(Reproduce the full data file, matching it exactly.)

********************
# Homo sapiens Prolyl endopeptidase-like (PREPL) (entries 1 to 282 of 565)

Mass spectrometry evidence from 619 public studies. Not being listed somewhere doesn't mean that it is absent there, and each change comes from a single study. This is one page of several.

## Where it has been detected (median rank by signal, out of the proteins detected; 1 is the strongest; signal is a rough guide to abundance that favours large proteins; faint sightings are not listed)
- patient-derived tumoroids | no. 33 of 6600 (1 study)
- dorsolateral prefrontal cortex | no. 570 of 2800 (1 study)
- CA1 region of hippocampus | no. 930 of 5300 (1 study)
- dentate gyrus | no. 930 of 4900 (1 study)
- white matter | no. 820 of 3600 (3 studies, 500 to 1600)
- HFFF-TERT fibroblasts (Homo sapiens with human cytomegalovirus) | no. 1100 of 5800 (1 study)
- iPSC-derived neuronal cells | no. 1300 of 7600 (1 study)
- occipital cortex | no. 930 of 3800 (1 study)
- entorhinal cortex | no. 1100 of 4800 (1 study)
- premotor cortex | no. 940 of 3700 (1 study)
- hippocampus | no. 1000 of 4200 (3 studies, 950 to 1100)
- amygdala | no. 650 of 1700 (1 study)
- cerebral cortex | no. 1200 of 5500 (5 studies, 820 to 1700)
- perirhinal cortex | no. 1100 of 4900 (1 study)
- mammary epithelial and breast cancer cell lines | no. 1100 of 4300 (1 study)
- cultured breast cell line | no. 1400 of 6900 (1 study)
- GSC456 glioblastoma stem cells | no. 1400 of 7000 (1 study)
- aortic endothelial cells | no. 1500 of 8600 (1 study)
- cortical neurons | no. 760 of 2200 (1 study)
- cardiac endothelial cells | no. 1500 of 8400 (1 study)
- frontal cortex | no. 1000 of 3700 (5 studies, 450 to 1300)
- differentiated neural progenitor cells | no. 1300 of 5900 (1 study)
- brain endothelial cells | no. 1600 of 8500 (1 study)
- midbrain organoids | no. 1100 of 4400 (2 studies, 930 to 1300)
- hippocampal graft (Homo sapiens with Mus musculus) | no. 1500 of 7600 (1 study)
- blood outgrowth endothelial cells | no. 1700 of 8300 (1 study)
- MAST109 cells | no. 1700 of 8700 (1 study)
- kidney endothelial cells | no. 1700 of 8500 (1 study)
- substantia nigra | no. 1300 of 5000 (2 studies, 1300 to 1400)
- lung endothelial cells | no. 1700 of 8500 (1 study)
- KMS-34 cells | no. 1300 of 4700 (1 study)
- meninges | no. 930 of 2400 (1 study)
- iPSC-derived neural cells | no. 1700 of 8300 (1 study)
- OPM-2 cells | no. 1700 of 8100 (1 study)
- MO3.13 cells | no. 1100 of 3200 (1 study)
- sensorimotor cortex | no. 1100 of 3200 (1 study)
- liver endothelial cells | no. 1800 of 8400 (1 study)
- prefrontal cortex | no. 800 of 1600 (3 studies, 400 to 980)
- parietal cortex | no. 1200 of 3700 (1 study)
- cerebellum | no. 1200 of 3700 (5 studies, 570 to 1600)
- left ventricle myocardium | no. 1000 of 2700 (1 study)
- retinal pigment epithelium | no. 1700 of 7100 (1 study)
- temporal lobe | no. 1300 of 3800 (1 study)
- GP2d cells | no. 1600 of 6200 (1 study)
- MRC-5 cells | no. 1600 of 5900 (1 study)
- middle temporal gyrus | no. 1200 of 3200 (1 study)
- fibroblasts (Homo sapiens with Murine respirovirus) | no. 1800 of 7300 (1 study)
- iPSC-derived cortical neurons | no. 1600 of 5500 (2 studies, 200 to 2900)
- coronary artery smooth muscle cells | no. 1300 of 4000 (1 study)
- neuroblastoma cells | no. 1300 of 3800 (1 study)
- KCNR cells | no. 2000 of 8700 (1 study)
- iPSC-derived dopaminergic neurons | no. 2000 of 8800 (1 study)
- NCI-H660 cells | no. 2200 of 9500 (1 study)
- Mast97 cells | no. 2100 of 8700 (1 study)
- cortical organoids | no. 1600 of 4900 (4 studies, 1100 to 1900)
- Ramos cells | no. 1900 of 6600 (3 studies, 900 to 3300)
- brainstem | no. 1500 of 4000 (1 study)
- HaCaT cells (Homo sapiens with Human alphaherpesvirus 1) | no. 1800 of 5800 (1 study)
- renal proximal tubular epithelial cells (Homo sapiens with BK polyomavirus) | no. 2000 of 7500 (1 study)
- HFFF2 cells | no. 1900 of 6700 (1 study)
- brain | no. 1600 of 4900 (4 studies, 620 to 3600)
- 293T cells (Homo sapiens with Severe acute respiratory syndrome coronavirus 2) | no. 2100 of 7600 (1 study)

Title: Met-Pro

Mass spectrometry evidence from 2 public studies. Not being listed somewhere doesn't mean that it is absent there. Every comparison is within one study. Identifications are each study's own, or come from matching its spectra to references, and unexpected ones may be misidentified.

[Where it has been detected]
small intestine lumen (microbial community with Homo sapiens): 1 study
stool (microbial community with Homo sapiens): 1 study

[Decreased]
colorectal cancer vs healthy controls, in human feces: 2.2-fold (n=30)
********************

# Homo sapiens Prolyl endopeptidase-like (PREPL) (entries 1 to 282 of 565)

Mass spectrometry evidence from 619 public studies. Not being listed somewhere doesn't mean that it is absent there, and each change comes from a single study. This is one page of several.

## Where it has been detected (median rank by signal, out of the proteins detected; 1 is the strongest; signal is a rough guide to abundance that favours large proteins; faint sightings are not listed)
- patient-derived tumoroids | no. 33 of 6600 (1 study)
- dorsolateral prefrontal cortex | no. 570 of 2800 (1 study)
- CA1 region of hippocampus | no. 930 of 5300 (1 study)
- dentate gyrus | no. 930 of 4900 (1 study)
- white matter | no. 820 of 3600 (3 studies, 500 to 1600)
- HFFF-TERT fibroblasts (Homo sapiens with human cytomegalovirus) | no. 1100 of 5800 (1 study)
- iPSC-derived neuronal cells | no. 1300 of 7600 (1 study)
- occipital cortex | no. 930 of 3800 (1 study)
- entorhinal cortex | no. 1100 of 4800 (1 study)
- premotor cortex | no. 940 of 3700 (1 study)
- hippocampus | no. 1000 of 4200 (3 studies, 950 to 1100)
- amygdala | no. 650 of 1700 (1 study)
- cerebral cortex | no. 1200 of 5500 (5 studies, 820 to 1700)
- perirhinal cortex | no. 1100 of 4900 (1 study)
- mammary epithelial and breast cancer cell lines | no. 1100 of 4300 (1 study)
- cultured breast cell line | no. 1400 of 6900 (1 study)
- GSC456 glioblastoma stem cells | no. 1400 of 7000 (1 study)
- aortic endothelial cells | no. 1500 of 8600 (1 study)
- cortical neurons | no. 760 of 2200 (1 study)
- cardiac endothelial cells | no. 1500 of 8400 (1 study)
- frontal cortex | no. 1000 of 3700 (5 studies, 450 to 1300)
- differentiated neural progenitor cells | no. 1300 of 5900 (1 study)
- brain endothelial cells | no. 1600 of 8500 (1 study)
- midbrain organoids | no. 1100 of 4400 (2 studies, 930 to 1300)
- hippocampal graft (Homo sapiens with Mus musculus) | no. 1500 of 7600 (1 study)
- blood outgrowth endothelial cells | no. 1700 of 8300 (1 study)
- MAST109 cells | no. 1700 of 8700 (1 study)
- kidney endothelial cells | no. 1700 of 8500 (1 study)
- substantia nigra | no. 1300 of 5000 (2 studies, 1300 to 1400)
- lung endothelial cells | no. 1700 of 8500 (1 study)
- KMS-34 cells | no. 1300 of 4700 (1 study)
- meninges | no. 930 of 2400 (1 study)
- iPSC-derived neural cells | no. 1700 of 8300 (1 study)
- OPM-2 cells | no. 1700 of 8100 (1 study)
- MO3.13 cells | no. 1100 of 3200 (1 study)
- sensorimotor cortex | no. 1100 of 3200 (1 study)
- liver endothelial cells | no. 1800 of 8400 (1 study)
- prefrontal cortex | no. 800 of 1600 (3 studies, 400 to 980)
- parietal cortex | no. 1200 of 3700 (1 study)
- cerebellum | no. 1200 of 3700 (5 studies, 570 to 1600)
- left ventricle myocardium | no. 1000 of 2700 (1 study)
- retinal pigment epithelium | no. 1700 of 7100 (1 study)
- temporal lobe | no. 1300 of 3800 (1 study)
- GP2d cells | no. 1600 of 6200 (1 study)
- MRC-5 cells | no. 1600 of 5900 (1 study)
- middle temporal gyrus | no. 1200 of 3200 (1 study)
- fibroblasts (Homo sapiens with Murine respirovirus) | no. 1800 of 7300 (1 study)
- iPSC-derived cortical neurons | no. 1600 of 5500 (2 studies, 200 to 2900)
- coronary artery smooth muscle cells | no. 1300 of 4000 (1 study)
- neuroblastoma cells | no. 1300 of 3800 (1 study)
- KCNR cells | no. 2000 of 8700 (1 study)
- iPSC-derived dopaminergic neurons | no. 2000 of 8800 (1 study)
- NCI-H660 cells | no. 2200 of 9500 (1 study)
- Mast97 cells | no. 2100 of 8700 (1 study)
- cortical organoids | no. 1600 of 4900 (4 studies, 1100 to 1900)
- Ramos cells | no. 1900 of 6600 (3 studies, 900 to 3300)
- brainstem | no. 1500 of 4000 (1 study)
- HaCaT cells (Homo sapiens with Human alphaherpesvirus 1) | no. 1800 of 5800 (1 study)
- renal proximal tubular epithelial cells (Homo sapiens with BK polyomavirus) | no. 2000 of 7500 (1 study)
- HFFF2 cells | no. 1900 of 6700 (1 study)
- brain | no. 1600 of 4900 (4 studies, 620 to 3600)
- 293T cells (Homo sapiens with Severe acute respiratory syndrome coronavirus 2) | no. 2100 of 7600 (1 study)

Title: Met-Pro

Mass spectrometry evidence from 2 public studies. Not being listed somewhere doesn't mean that it is absent there. Every comparison is within one study. Identifications are each study's own, or come from matching its spectra to references, and unexpected ones may be misidentified.

[Where it has been detected]
small intestine lumen (microbial community with Homo sapiens): 1 study
stool (microbial community with Homo sapiens): 1 study

[Decreased]
colorectal cancer vs healthy controls, in human feces: 2.2-fold (n=30)